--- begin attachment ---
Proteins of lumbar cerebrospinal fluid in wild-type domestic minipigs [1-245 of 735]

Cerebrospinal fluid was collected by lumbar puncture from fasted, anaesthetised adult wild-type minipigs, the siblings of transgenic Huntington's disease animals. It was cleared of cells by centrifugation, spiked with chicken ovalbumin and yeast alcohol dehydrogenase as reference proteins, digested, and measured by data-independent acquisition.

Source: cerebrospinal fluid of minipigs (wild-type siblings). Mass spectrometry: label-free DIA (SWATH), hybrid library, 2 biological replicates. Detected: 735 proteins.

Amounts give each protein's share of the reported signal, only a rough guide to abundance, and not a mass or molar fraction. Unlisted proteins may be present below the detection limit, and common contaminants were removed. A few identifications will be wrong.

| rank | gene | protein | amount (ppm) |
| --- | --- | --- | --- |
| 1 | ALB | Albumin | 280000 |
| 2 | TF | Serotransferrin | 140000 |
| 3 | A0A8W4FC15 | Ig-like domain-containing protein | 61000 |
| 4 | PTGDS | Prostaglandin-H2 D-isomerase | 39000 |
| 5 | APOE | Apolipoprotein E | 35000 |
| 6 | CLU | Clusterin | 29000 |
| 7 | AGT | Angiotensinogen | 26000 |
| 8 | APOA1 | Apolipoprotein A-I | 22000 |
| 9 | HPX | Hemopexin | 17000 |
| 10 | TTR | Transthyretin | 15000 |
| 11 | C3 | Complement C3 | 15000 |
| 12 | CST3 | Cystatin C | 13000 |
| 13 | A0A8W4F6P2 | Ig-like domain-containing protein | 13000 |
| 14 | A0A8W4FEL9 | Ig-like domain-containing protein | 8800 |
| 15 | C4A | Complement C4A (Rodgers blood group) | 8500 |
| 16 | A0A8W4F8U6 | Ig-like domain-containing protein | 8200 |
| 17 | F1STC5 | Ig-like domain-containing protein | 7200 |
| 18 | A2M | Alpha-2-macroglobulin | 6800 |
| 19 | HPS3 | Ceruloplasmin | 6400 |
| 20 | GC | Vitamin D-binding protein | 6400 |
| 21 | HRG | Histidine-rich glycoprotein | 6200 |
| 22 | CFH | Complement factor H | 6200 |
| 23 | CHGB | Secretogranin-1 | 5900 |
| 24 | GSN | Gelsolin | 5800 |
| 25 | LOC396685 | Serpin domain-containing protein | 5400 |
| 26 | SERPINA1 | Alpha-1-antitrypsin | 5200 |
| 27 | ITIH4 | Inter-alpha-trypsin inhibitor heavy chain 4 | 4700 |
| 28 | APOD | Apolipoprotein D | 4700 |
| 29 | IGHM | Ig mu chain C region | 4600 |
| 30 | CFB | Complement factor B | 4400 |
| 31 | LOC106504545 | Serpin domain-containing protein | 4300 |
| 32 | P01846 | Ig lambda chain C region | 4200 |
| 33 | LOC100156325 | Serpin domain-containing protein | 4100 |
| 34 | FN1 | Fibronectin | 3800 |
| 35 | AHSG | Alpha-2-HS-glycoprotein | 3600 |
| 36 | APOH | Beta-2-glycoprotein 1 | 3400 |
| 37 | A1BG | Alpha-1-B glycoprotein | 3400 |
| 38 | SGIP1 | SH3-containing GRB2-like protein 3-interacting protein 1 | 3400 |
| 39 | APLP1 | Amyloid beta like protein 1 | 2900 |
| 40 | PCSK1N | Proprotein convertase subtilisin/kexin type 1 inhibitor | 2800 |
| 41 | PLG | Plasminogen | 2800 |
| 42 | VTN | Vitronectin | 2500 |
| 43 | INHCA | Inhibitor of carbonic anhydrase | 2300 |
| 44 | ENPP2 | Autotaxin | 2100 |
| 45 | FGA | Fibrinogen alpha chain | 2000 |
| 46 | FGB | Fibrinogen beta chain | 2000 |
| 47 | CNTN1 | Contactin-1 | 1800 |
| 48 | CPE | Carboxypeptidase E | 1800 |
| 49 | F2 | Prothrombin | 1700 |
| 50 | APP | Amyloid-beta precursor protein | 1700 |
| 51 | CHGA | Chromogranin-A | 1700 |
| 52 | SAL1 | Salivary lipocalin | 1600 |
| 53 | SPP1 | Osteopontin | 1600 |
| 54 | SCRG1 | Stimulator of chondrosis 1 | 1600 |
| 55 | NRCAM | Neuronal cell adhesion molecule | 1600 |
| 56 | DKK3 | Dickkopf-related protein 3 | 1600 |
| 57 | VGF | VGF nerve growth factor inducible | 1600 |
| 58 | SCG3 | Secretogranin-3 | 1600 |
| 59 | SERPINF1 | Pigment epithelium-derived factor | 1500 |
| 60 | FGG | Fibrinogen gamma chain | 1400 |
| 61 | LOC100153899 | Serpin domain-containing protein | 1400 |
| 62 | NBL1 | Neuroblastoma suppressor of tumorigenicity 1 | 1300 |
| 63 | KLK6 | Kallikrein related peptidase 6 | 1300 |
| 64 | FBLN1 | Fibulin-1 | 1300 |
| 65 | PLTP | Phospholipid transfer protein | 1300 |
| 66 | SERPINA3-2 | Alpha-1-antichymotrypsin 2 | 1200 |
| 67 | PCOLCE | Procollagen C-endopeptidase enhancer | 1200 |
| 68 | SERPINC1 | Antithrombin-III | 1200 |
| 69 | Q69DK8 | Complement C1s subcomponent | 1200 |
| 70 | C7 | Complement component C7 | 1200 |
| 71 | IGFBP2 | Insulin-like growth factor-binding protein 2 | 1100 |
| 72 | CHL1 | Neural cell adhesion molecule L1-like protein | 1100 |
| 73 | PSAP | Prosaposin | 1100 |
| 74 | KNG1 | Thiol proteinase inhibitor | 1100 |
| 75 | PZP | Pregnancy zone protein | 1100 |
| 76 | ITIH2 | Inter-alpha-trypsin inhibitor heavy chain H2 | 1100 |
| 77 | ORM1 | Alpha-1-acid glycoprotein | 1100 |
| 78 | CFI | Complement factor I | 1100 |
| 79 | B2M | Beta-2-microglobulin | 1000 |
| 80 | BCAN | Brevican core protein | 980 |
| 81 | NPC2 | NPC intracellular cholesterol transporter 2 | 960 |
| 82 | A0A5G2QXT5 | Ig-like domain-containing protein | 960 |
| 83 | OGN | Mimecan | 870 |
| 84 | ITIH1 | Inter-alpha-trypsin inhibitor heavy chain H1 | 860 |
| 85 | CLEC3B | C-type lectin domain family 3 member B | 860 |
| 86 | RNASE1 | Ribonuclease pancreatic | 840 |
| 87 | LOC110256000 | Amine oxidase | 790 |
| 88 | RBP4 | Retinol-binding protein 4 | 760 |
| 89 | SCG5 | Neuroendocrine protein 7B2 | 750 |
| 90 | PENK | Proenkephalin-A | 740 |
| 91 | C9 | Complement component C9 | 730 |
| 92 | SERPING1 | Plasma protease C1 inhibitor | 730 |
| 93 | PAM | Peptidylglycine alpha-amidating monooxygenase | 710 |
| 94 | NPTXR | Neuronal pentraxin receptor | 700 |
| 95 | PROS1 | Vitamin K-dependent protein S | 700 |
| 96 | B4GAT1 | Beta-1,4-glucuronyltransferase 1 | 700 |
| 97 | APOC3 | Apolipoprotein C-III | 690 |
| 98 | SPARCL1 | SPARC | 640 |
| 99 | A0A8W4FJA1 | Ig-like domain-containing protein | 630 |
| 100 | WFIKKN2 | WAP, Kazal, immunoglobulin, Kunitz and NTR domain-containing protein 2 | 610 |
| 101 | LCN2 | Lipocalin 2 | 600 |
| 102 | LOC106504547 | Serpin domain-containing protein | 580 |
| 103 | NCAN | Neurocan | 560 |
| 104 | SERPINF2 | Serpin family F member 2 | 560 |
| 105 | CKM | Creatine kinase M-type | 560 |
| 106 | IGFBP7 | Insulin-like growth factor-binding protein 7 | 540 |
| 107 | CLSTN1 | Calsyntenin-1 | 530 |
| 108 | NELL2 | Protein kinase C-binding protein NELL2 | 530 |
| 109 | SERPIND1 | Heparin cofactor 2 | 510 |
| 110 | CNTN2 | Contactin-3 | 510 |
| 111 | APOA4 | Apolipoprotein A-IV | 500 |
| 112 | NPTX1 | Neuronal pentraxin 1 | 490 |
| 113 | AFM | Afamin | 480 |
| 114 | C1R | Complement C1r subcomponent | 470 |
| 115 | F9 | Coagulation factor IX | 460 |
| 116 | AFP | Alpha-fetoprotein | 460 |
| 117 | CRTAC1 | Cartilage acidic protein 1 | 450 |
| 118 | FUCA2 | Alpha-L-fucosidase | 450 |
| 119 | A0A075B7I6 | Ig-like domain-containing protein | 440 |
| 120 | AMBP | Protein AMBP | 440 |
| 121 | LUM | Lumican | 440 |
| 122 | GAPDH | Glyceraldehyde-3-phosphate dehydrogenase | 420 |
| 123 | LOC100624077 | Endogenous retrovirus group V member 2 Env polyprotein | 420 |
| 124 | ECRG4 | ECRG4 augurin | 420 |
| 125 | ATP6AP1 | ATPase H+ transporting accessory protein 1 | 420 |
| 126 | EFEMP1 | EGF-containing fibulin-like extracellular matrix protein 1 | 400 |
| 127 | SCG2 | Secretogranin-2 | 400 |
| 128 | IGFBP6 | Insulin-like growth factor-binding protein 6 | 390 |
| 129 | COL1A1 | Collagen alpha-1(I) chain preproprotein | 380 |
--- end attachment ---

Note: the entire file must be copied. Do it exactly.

Proteins of lumbar cerebrospinal fluid in wild-type domestic minipigs [1-245 of 735]

Cerebrospinal fluid was collected by lumbar puncture from fasted, anaesthetised adult wild-type minipigs, the siblings of transgenic Huntington's disease animals. It was cleared of cells by centrifugation, spiked with chicken ovalbumin and yeast alcohol dehydrogenase as reference proteins, digested, and measured by data-independent acquisition.

Source: cerebrospinal fluid of minipigs (wild-type siblings). Mass spectrometry: label-free DIA (SWATH), hybrid library, 2 biological replicates. Detected: 735 proteins.

Amounts give each protein's share of the reported signal, only a rough guide to abundance, and not a mass or molar fraction. Unlisted proteins may be present below the detection limit, and common contaminants were removed. A few identifications will be wrong.

| rank | gene | protein | amount (ppm) |
| --- | --- | --- | --- |
| 1 | ALB | Albumin | 280000 |
| 2 | TF | Serotransferrin | 140000 |
| 3 | A0A8W4FC15 | Ig-like domain-containing protein | 61000 |
| 4 | PTGDS | Prostaglandin-H2 D-isomerase | 39000 |
| 5 | APOE | Apolipoprotein E | 35000 |
| 6 | CLU | Clusterin | 29000 |
| 7 | AGT | Angiotensinogen | 26000 |
| 8 | APOA1 | Apolipoprotein A-I | 22000 |
| 9 | HPX | Hemopexin | 17000 |
| 10 | TTR | Transthyretin | 15000 |
| 11 | C3 | Complement C3 | 15000 |
| 12 | CST3 | Cystatin C | 13000 |
| 13 | A0A8W4F6P2 | Ig-like domain-containing protein | 13000 |
| 14 | A0A8W4FEL9 | Ig-like domain-containing protein | 8800 |
| 15 | C4A | Complement C4A (Rodgers blood group) | 8500 |
| 16 | A0A8W4F8U6 | Ig-like domain-containing protein | 8200 |
| 17 | F1STC5 | Ig-like domain-containing protein | 7200 |
| 18 | A2M | Alpha-2-macroglobulin | 6800 |
| 19 | HPS3 | Ceruloplasmin | 6400 |
| 20 | GC | Vitamin D-binding protein | 6400 |
| 21 | HRG | Histidine-rich glycoprotein | 6200 |
| 22 | CFH | Complement factor H | 6200 |
| 23 | CHGB | Secretogranin-1 | 5900 |
| 24 | GSN | Gelsolin | 5800 |
| 25 | LOC396685 | Serpin domain-containing protein | 5400 |
| 26 | SERPINA1 | Alpha-1-antitrypsin | 5200 |
| 27 | ITIH4 | Inter-alpha-trypsin inhibitor heavy chain 4 | 4700 |
| 28 | APOD | Apolipoprotein D | 4700 |
| 29 | IGHM | Ig mu chain C region | 4600 |
| 30 | CFB | Complement factor B | 4400 |
| 31 | LOC106504545 | Serpin domain-containing protein | 4300 |
| 32 | P01846 | Ig lambda chain C region | 4200 |
| 33 | LOC100156325 | Serpin domain-containing protein | 4100 |
| 34 | FN1 | Fibronectin | 3800 |
| 35 | AHSG | Alpha-2-HS-glycoprotein | 3600 |
| 36 | APOH | Beta-2-glycoprotein 1 | 3400 |
| 37 | A1BG | Alpha-1-B glycoprotein | 3400 |
| 38 | SGIP1 | SH3-containing GRB2-like protein 3-interacting protein 1 | 3400 |
| 39 | APLP1 | Amyloid beta like protein 1 | 2900 |
| 40 | PCSK1N | Proprotein convertase subtilisin/kexin type 1 inhibitor | 2800 |
| 41 | PLG | Plasminogen | 2800 |
| 42 | VTN | Vitronectin | 2500 |
| 43 | INHCA | Inhibitor of carbonic anhydrase | 2300 |
| 44 | ENPP2 | Autotaxin | 2100 |
| 45 | FGA | Fibrinogen alpha chain | 2000 |
| 46 | FGB | Fibrinogen beta chain | 2000 |
| 47 | CNTN1 | Contactin-1 | 1800 |
| 48 | CPE | Carboxypeptidase E | 1800 |
| 49 | F2 | Prothrombin | 1700 |
| 50 | APP | Amyloid-beta precursor protein | 1700 |
| 51 | CHGA | Chromogranin-A | 1700 |
| 52 | SAL1 | Salivary lipocalin | 1600 |
| 53 | SPP1 | Osteopontin | 1600 |
| 54 | SCRG1 | Stimulator of chondrosis 1 | 1600 |
| 55 | NRCAM | Neuronal cell adhesion molecule | 1600 |
| 56 | DKK3 | Dickkopf-related protein 3 | 1600 |
| 57 | VGF | VGF nerve growth factor inducible | 1600 |
| 58 | SCG3 | Secretogranin-3 | 1600 |
| 59 | SERPINF1 | Pigment epithelium-derived factor | 1500 |
| 60 | FGG | Fibrinogen gamma chain | 1400 |
| 61 | LOC100153899 | Serpin domain-containing protein | 1400 |
| 62 | NBL1 | Neuroblastoma suppressor of tumorigenicity 1 | 1300 |
| 63 | KLK6 | Kallikrein related peptidase 6 | 1300 |
| 64 | FBLN1 | Fibulin-1 | 1300 |
| 65 | PLTP | Phospholipid transfer protein | 1300 |
| 66 | SERPINA3-2 | Alpha-1-antichymotrypsin 2 | 1200 |
| 67 | PCOLCE | Procollagen C-endopeptidase enhancer | 1200 |
| 68 | SERPINC1 | Antithrombin-III | 1200 |
| 69 | Q69DK8 | Complement C1s subcomponent | 1200 |
| 70 | C7 | Complement component C7 | 1200 |
| 71 | IGFBP2 | Insulin-like growth factor-binding protein 2 | 1100 |
| 72 | CHL1 | Neural cell adhesion molecule L1-like protein | 1100 |
| 73 | PSAP | Prosaposin | 1100 |
| 74 | KNG1 | Thiol proteinase inhibitor | 1100 |
| 75 | PZP | Pregnancy zone protein | 1100 |
| 76 | ITIH2 | Inter-alpha-trypsin inhibitor heavy chain H2 | 1100 |
| 77 | ORM1 | Alpha-1-acid glycoprotein | 1100 |
| 78 | CFI | Complement factor I | 1100 |
| 79 | B2M | Beta-2-microglobulin | 1000 |
| 80 | BCAN | Brevican core protein | 980 |
| 81 | NPC2 | NPC intracellular cholesterol transporter 2 | 960 |
| 82 | A0A5G2QXT5 | Ig-like domain-containing protein | 960 |
| 83 | OGN | Mimecan | 870 |
| 84 | ITIH1 | Inter-alpha-trypsin inhibitor heavy chain H1 | 860 |
| 85 | CLEC3B | C-type lectin domain family 3 member B | 860 |
| 86 | RNASE1 | Ribonuclease pancreatic | 840 |
| 87 | LOC110256000 | Amine oxidase | 790 |
| 88 | RBP4 | Retinol-binding protein 4 | 760 |
| 89 | SCG5 | Neuroendocrine protein 7B2 | 750 |
| 90 | PENK | Proenkephalin-A | 740 |
| 91 | C9 | Complement component C9 | 730 |
| 92 | SERPING1 | Plasma protease C1 inhibitor | 730 |
| 93 | PAM | Peptidylglycine alpha-amidating monooxygenase | 710 |
| 94 | NPTXR | Neuronal pentraxin receptor | 700 |
| 95 | PROS1 | Vitamin K-dependent protein S | 700 |
| 96 | B4GAT1 | Beta-1,4-glucuronyltransferase 1 | 700 |
| 97 | APOC3 | Apolipoprotein C-III | 690 |
| 98 | SPARCL1 | SPARC | 640 |
| 99 | A0A8W4FJA1 | Ig-like domain-containing protein | 630 |
| 100 | WFIKKN2 | WAP, Kazal, immunoglobulin, Kunitz and NTR domain-containing protein 2 | 610 |
| 101 | LCN2 | Lipocalin 2 | 600 |
| 102 | LOC106504547 | Serpin domain-containing protein | 580 |
| 103 | NCAN | Neurocan | 560 |
| 104 | SERPINF2 | Serpin family F member 2 | 560 |
| 105 | CKM | Creatine kinase M-type | 560 |
| 106 | IGFBP7 | Insulin-like growth factor-binding protein 7 | 540 |
| 107 | CLSTN1 | Calsyntenin-1 | 530 |
| 108 | NELL2 | Protein kinase C-binding protein NELL2 | 530 |
| 109 | SERPIND1 | Heparin cofactor 2 | 510 |
| 110 | CNTN2 | Contactin-3 | 510 |
| 111 | APOA4 | Apolipoprotein A-IV | 500 |
| 112 | NPTX1 | Neuronal pentraxin 1 | 490 |
| 113 | AFM | Afamin | 480 |
| 114 | C1R | Complement C1r subcomponent | 470 |
| 115 | F9 | Coagulation factor IX | 460 |
| 116 | AFP | Alpha-fetoprotein | 460 |
| 117 | CRTAC1 | Cartilage acidic protein 1 | 450 |
| 118 | FUCA2 | Alpha-L-fucosidase | 450 |
| 119 | A0A075B7I6 | Ig-like domain-containing protein | 440 |
| 120 | AMBP | Protein AMBP | 440 |
| 121 | LUM | Lumican | 440 |
| 122 | GAPDH | Glyceraldehyde-3-phosphate dehydrogenase | 420 |
| 123 | LOC100624077 | Endogenous retrovirus group V member 2 Env polyprotein | 420 |
| 124 | ECRG4 | ECRG4 augurin | 420 |
| 125 | ATP6AP1 | ATPase H+ transporting accessory protein 1 | 420 |
| 126 | EFEMP1 | EGF-containing fibulin-like extracellular matrix protein 1 | 400 |
| 127 | SCG2 | Secretogranin-2 | 400 |
| 128 | IGFBP6 | Insulin-like growth factor-binding protein 6 | 390 |
| 129 | COL1A1 | Collagen alpha-1(I) chain preproprotein | 380 |